“Columbus and his crew sailed to the Caribbean to find a platform raised with sticks over a fire burning very slowly,” he states. Apparently, the indigenous people here had laid out on this platform strips of meat and entire lizards to heat very slowly, and walked away as their food cooked through. Allegedly, “the sailors helped themselves to the food… the only thing they didn’t touch were the iguanas.” When the locals returned, they were obviously a bit shocked, but “they were hospitable.” The iguanas left simmering on the grill were the real delicacy — they were happy to have their favorite left to eat. This is the first recorded instance of barbecued cuisine, now a legend. It is also said that this is where the word “barbecue” originates, as the Spanish sailors referred to the smoked meats as “barbacoa.”
↻ CHART OF THE DAY: MARRIAGE IN THE U.S.A.
⚔ MISSIVES ⚔
- 🚊 US railroads and unions reached a tentative deal early Thursday, a breakthrough that looks to avert a labor disruption that risked adding supply-chain strains to the world’s largest economy.
- 🚌 Texas Governor Greg Abbott reportedly bussed over 100 illegal immigrants to the vice presidential residence in Washington, D.C., Thursday, days after Vice President Kamala Harris claimed the border was “secure.”
- 🚼 A judge on Wednesday temporarily blocked the implementation of Ohio legislation that prohibits abortion after 20 weeks of gestation.
- 🤡 Rep. Cori Bush, D-Mo., is introducing legislation that would provide employees with paid time off during severe weather events certain to be intensified by climate change, as well as protections for those who walk off the job to seek safety during these events.
- 🤡 The NBA levied a heavy fine and a year-long suspension Tuesday against Phoenix Suns owner Robert Sarver, after an investigation found he used racist language and fostered a hostile work environment, though the league did not require him to sell the team.
THINGS TO DO
View the full calendar and learn about upcoming shows here.
🎙 This is a huge week for music in Nashville as tons of artists descend on our city for The Americana Fest. Walk into any live music bar or venue this week and chances are you'll have walked in on a festival event. Both below – marked (AF) – and on our Pamphleteer's Picks playlist, you'll find our favorite artists from the lineup this year.
🍺 The Pamphleteer hosts Bar Hours on the third Thursday of every month (the next meeting is this Thursday, September 15th) at Lucky's 3 Star Bar from 6-8 PM. The first ten guests get drinks on the company tab.
🎪 Check out our favorite driving distance festivals this summer.
👨🏻🌾 The Pamphleteer farmer's market guide.
⚔️ The Knights in Armor exhibit is running till October 10th at the Frist: European arms and armor from the renowned collection of the Museo Stibbert in Florence, Italy.
🎡 The first annual Nashville Fair is running every day from the 9th to the 18th at the fairgrounds.
🎧 Listen to the Pamphleteer's Picks on Spotify, our playlist of the best bands playing in town this week.
🍀 Live Irish Music @ McNamara’s Irish Pub, 6p, Free, Info
🎸 Kelly’s Heroes @ Robert’s Western World, 6:30p, Free, Info
🎸 Open Mic @ Fox & Locke, 6:30p, Free, Info
🎙 Nat Meyers & Whitehorse (AF) @ The Basement, 7p, $15, Info
🎸 Bee Taylor & Heavy Heavy (AF) @ The 5 Spot, 7p, $10, Info
🎻 Bruce Molsky (AF) @ Station Inn, 7p, $20, Info
+ Old time bluegrass
🎻 Molly Tuttle (AF) @ Basement East, 8p, $40, Info
➫ The Weekly Film Rundown: September 16-22, 2022
Can’t Miss Melodrama Masterpiece
Pearl A secretly shot prequel to last March’s 70s horror throwback, X, this slow-burn Mia Goth vehicle trades porn skeeziness for Technicolor gloss as genre maestro Ti West revels in the titular character’s descent into madness during the lead up to WWI.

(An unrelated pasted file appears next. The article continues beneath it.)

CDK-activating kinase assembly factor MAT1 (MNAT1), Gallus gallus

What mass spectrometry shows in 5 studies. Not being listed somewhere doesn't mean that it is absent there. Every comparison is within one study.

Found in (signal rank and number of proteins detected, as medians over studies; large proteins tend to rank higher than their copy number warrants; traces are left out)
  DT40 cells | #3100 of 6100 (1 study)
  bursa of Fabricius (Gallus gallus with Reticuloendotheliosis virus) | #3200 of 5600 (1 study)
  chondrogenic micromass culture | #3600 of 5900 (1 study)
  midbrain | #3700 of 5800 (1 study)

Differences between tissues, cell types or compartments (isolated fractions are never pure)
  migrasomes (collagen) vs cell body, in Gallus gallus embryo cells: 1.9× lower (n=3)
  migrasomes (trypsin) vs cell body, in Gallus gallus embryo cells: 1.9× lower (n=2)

Now playing in theatres and as a double feature with X at The Belcourt all weekend.
90s Nostalgia Buster
Clerks III Die-hard Jay and Silent Bob fans may want to experience the latest installment of the quintessential slacker franchise when director Kevin Smith rents out the Belcourt in late October for a special roadshow screening, but those who can’t wait to see the original indie classic’s convenience store jockeys meditate on aging and unfulfilled dreams amid a slew of hilariously profane zingers can do so this weekend during a limited engagement.
Now playing at all local Regal locations.
God’s Country Thandiwe Newton stars as a college professor in a rural town who starts a turf war with the local rednecks in a film for people whose knowledge of the West and its citizens is limited to Park City, Utah. Adapted from a James Lee Burke short story.
Now playing in theatres.
Worth a Shot. No, Seriously.
The Woman King What looks like a woke disaster pandering to certain corners of Twitter (It’s Viola Davis! Playing an African warrior! OMG she’s slaughtering white male colonizers! Slay, Woman King, slay!) will almost certainly transcend its on-the-nose marketing thanks to the sheer talent of director Gina Maria Prince-Bythewood (Love & Basketball, Beyond the Lights) and her knack for complex genre subversion.
Now playing in theatres.
See How They Run Taking up the mantle from the 80s cult classic Clue, this zany mystery finds a prestige cast including Saoirse Ronan, Sam Rockwell, Harris Dickinson, and Adrien Brody solving a murder at London’s West End while displaying some classy comedic chops.
Now playing in theatres.
The Silent Twins Featuring Black Panther’s Letitia Wright and newcomer Tamara Lawrance as Welsh twins who refuse to communicate with anyone but each other, this biopic promises a compelling glimpse into a story that baffled the medical establishment.
Now playing at AMC Thoroughbred 20.
Moonage Daydream A visual essay charting David Bowie’s creative evolution with the blessing of his estate, this gorgeous IMAX spectacle promises to sate lifelong fans and introduce new generations to The White Duke’s oeuvre.
Now playing at AMC Thoroughbred 20.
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Words of Wisdom
“Patience is a conquering virtue.”